After what seemed to be another successful season by most team’s standards, the feeling around Red Wolf football is one of uncertainty. After so much coaching turnover, and the program underachieving compared to its own lofty standards, things are certainly cloudy.
Let’s take a look back a few years to provide some context.
In 2011, a coach you might’ve heard of named Hugh Freeze came on the scene. He would lead the Red Wolves to a 10-2 season that would set the program best since it had become Division 1. This led to a promotion, as most group of 5 program head coaching jobs do. He would accept the position at Ole Miss and achieve success there. (We’ll omit any interim coaches during this history lesson since none retained the position).
Next up on the coaching carousel was yet another up and coming name in the coaching circles, the innovative offensive mind Gus Malzahn, armed with a knowledge of the state since his roots were in Arkansas.
Having been the offensive coordinator for the Hogs during one of their best seasons, he followed that up with a stint at Tulsa in the same role, before landing at Auburn and winning the Broyles’ Award as the top assistant coach in college football.
He followed that up by then accepting the position at Arkansas State. He would have a good 9-3 season which launched him back into the power 5, returning to Auburn.
Yet another unexpected coaching change led to another up and coming coach on the circuit: Bryan Harsin. Coming from Boise State with a short stint at Texas, he seemed like one to stick around.
He led a so-so season at 7-5 and would return to Boise State, which despite being another Group of 5 school definitely had better resources and history behind it. Understandable.
It seemed at this point that A State was becoming Head Coach U – the destination for all up and coming coaching candidates to boost their resume one more time before heading to the big time. You couldn’t even brag on the new guy before he was already on the move.
Coach Anderson seemed different from the jump.
Preaching faith, and doing things the right way he seemed destined to lead them to the promised land, and to win, and mainly STICK AROUND. His first season was decent, going 7-6 and making the Go Daddy Bowl but losing to Toledo.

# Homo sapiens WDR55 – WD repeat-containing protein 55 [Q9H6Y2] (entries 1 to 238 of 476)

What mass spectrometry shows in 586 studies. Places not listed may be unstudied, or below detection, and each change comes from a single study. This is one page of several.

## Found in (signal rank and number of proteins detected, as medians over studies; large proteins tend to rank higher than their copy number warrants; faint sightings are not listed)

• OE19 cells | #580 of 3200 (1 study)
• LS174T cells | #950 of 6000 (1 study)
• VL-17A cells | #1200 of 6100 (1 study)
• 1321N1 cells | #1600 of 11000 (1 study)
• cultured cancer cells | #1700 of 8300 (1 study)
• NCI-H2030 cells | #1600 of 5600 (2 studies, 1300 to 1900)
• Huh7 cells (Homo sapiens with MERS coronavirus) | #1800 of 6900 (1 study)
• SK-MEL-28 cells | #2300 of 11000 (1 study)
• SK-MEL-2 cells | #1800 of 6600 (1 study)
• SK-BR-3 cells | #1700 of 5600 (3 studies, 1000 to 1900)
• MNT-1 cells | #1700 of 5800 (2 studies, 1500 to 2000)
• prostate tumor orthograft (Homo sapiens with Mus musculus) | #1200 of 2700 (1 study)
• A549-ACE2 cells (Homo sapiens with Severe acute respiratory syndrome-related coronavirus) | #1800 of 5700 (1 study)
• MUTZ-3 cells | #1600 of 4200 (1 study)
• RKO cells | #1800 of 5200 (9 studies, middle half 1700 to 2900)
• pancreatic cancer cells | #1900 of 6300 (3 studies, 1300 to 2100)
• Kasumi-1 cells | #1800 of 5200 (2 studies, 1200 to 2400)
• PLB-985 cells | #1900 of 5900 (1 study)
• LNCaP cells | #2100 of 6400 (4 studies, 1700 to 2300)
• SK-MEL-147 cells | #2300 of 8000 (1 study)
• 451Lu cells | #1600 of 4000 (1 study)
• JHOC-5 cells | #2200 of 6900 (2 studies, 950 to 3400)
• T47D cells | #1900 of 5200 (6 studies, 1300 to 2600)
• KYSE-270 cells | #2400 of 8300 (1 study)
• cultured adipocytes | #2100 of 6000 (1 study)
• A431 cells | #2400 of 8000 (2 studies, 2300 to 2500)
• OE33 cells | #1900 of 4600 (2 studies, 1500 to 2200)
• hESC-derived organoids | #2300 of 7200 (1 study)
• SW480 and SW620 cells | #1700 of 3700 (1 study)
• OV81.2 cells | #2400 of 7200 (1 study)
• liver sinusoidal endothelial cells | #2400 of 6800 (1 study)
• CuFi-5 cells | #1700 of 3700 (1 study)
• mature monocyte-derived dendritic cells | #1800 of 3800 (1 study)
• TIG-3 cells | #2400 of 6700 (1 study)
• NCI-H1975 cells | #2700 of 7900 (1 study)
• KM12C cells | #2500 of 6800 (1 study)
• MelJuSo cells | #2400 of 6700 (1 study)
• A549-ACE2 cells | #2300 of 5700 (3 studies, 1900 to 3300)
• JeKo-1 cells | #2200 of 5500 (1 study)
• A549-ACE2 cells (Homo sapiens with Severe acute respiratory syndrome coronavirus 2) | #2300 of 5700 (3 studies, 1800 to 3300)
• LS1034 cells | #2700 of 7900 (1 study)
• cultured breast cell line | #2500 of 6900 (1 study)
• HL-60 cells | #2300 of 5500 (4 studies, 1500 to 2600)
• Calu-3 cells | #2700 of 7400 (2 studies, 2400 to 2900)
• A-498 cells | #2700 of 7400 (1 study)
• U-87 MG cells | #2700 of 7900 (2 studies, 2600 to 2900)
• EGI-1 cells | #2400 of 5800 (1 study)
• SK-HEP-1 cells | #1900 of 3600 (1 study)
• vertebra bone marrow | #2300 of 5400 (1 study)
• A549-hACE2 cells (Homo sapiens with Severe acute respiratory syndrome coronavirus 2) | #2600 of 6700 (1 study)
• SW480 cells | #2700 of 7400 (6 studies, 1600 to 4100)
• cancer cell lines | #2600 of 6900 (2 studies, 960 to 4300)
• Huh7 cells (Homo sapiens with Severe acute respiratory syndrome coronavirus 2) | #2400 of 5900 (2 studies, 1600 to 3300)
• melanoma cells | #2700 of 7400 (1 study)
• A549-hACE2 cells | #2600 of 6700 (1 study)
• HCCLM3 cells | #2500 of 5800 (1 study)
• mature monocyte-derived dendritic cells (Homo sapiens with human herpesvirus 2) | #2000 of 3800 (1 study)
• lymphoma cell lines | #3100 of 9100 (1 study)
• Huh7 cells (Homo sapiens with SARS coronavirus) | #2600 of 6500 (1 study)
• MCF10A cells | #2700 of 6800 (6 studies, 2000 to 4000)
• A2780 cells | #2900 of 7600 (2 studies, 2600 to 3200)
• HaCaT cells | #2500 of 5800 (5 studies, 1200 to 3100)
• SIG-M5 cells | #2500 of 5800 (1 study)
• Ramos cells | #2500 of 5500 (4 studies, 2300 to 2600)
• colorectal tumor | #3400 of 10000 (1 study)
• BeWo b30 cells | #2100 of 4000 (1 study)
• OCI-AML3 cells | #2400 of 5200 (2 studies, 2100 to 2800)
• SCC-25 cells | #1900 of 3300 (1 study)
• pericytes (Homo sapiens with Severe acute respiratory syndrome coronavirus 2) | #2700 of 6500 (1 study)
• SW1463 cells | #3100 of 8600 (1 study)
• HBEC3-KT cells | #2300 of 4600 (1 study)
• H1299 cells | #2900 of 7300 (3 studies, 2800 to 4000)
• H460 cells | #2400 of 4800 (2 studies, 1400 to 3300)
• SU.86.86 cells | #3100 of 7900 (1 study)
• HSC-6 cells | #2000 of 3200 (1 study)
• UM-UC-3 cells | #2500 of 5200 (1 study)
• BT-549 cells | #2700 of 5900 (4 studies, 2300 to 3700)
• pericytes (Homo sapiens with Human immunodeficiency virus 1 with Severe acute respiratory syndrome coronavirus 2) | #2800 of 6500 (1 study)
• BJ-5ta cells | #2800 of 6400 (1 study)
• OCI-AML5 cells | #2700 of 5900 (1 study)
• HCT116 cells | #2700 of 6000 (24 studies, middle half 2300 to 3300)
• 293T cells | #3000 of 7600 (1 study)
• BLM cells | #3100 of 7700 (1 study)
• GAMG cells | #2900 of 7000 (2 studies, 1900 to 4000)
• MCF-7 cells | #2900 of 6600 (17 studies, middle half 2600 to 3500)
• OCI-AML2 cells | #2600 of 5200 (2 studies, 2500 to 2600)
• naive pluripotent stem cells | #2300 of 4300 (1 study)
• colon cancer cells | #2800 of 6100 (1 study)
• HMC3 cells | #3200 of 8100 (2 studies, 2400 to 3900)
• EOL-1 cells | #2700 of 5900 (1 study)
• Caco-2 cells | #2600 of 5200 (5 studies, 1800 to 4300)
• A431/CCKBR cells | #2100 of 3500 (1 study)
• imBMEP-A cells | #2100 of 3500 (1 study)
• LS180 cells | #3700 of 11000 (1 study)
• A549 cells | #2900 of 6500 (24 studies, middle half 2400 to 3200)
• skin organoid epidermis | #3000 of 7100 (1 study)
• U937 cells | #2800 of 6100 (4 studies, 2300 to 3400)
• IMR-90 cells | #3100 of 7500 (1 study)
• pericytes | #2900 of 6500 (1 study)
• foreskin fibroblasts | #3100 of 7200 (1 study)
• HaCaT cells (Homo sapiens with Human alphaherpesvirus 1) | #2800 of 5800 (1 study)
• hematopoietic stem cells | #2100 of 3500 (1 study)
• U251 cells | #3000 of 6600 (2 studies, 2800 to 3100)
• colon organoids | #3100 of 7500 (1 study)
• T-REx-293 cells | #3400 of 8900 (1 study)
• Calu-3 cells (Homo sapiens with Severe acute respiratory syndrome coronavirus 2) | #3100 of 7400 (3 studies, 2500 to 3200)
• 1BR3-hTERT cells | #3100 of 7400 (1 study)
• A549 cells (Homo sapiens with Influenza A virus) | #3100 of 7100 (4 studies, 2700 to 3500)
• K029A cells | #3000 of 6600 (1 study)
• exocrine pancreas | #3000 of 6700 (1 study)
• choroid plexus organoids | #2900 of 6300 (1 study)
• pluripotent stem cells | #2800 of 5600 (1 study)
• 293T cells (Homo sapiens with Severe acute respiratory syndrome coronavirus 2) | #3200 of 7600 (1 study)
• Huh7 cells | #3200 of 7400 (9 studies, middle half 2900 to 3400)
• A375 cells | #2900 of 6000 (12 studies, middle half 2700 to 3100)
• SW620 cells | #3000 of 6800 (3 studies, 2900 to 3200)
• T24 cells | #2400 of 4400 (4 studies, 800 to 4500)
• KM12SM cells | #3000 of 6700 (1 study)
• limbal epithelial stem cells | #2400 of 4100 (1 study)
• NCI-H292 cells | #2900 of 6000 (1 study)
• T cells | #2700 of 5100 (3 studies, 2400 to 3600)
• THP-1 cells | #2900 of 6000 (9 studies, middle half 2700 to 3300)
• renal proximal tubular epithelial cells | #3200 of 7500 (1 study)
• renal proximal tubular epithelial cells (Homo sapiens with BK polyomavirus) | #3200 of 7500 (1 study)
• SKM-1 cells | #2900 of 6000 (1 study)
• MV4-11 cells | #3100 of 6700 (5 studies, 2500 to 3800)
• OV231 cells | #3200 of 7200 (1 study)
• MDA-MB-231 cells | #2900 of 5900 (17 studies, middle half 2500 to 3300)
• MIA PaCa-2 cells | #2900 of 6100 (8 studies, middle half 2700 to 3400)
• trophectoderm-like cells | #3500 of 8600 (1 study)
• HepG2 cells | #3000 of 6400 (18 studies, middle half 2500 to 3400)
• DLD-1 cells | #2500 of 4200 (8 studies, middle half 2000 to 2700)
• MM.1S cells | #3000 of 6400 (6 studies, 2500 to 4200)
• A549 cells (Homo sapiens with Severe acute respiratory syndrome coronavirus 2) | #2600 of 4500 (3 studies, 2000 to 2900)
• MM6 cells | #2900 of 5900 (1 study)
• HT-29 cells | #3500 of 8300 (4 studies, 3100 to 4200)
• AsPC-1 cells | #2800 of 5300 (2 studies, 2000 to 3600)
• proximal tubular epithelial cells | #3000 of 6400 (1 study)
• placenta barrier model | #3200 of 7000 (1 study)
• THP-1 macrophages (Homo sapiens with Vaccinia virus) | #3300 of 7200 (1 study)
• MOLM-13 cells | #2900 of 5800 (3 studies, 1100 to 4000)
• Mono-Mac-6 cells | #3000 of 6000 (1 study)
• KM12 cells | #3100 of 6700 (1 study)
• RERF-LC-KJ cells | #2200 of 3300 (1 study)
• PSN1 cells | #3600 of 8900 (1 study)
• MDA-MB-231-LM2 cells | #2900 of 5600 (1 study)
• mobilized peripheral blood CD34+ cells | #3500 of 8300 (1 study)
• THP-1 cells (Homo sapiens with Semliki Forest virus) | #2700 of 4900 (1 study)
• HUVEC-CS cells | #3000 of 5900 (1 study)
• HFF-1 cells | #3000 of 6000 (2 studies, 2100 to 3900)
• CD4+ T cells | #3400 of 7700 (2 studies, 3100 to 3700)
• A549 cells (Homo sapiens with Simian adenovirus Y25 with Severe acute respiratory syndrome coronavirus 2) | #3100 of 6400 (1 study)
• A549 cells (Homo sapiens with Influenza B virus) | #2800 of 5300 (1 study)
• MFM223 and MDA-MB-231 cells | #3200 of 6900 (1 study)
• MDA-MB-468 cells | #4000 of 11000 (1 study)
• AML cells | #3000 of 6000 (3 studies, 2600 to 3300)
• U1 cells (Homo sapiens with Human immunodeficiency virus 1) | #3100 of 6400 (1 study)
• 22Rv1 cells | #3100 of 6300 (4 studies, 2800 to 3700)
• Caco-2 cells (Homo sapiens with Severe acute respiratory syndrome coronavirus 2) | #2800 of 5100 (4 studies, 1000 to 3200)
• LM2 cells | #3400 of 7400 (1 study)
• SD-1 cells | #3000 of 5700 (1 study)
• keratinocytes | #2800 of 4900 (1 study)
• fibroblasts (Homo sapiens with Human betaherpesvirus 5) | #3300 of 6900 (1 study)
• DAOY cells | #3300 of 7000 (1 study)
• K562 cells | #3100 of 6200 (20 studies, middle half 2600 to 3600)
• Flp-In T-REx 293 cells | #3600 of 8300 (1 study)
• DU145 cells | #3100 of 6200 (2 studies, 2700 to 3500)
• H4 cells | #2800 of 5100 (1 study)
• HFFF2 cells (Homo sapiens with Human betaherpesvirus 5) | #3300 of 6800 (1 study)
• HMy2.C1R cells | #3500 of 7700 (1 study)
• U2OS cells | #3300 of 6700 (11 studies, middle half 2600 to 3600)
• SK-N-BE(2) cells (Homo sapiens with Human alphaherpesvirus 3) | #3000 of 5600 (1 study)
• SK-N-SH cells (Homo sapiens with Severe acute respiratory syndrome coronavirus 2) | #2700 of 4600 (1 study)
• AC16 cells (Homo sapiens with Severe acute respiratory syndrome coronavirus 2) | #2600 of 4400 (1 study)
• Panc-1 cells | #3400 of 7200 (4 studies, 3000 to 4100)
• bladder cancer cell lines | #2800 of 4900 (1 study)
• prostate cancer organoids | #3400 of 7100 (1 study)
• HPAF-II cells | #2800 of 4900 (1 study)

The next two would build his empire, going 9-4 and winning the Sun Belt and losing in the New Orleans bowl, and then 8-5 repeating as Sun Belt champion and winning the Cure Bowl. 2017 and 2018 were middling at 7-5 and 8-5, with bowl losses both years.
He seemed to have peaked too early, and now fans are getting antsy. The Sun Belt has improved tremendously since he first arrived, with Troy and App State becoming national darlings, as well as ULL gaining noteworthy relevance. While those programs have consistently been improving, it seems that A State has begun a slight, noticeable decline.
Rumors of lack of discipline are loud. Coaching staff turnover has been rampant. The team had high expectations for the last two seasons with the returning players and incoming ones and failed to meet them. This past season really was indicative that something may have been up.
Championship teams show discipline and grit when it’s needed. Penalties galore turned the tide against them. Add in the winnable games and whatever ‘it’ is has plagued the Red Wolves the last two years. As a result ask anyone around the program, or even fans and they’ll say the same: this seems to be shaping into a make or break year.
The Red Wolves have got to back up Coach Anderson. He’s going through the worst hell imaginable. He’s dealing with his wife’s fight against cancer. His team needs to show they have their coach’s back by winning the Sun Belt this year. If not, another underachieving season could very well cost him his job, even in the midst of his personal adversity.
What’s happening to Coach Anderson is what can be related to a few things. It reminds me of when you discover a new restaurant. You start eating there frequently, it’s so enjoyable and delicious. Everything on the menu is new to you, and you love it.
Over time that luster dulls. It no longer appeases you and isn’t matching the expectations you once had. Now you’re on the hunt for a different taste, something that’ll fill that craving now.
Another thought is, the situation is similar to some music artists who start strong, but stale over time, while those other newcomers around them flourish. Prolonged and sustained success is incredibly difficult. It is a reason why we see so much coaching turnover in college football.
Coaches leave while still ahead, because fan bases and boosters can turn on you in the blink of an eye. Your seat can get hot really quickly, so you have to get the flowers while you can still smell ’em. Look at Nicki Minaj and Wale. Both started out incredibly strong. Such strong starts led to high expectations, maybe unrealistic ones, and they didn’t meet those.
Other talents have now risen up and taken the spotlight. Both artists still are insanely talented, but due to not reaching the expectations bred from such early success, are now in the background.
Coach Anderson is sort of seeing that now. The coming season will tell us a lot as the rubber will meet the road. Whether anyone likes it or not, it seems this has become a make or break season for Coach Anderson.